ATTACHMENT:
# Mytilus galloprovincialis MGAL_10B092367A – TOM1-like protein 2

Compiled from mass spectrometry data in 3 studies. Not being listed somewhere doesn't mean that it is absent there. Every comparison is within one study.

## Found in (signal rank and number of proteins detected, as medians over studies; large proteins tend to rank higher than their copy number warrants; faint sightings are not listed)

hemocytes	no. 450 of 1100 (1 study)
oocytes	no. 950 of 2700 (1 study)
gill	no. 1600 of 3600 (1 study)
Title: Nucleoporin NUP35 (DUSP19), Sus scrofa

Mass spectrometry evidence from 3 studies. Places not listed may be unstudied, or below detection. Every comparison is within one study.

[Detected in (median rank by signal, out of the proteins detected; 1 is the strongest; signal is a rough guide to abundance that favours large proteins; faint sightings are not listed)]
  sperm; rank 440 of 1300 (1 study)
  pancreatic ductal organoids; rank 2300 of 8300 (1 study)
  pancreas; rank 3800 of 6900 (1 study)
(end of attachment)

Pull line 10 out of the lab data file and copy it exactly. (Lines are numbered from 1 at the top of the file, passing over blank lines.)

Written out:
  sperm; rank 440 of 1300 (1 study)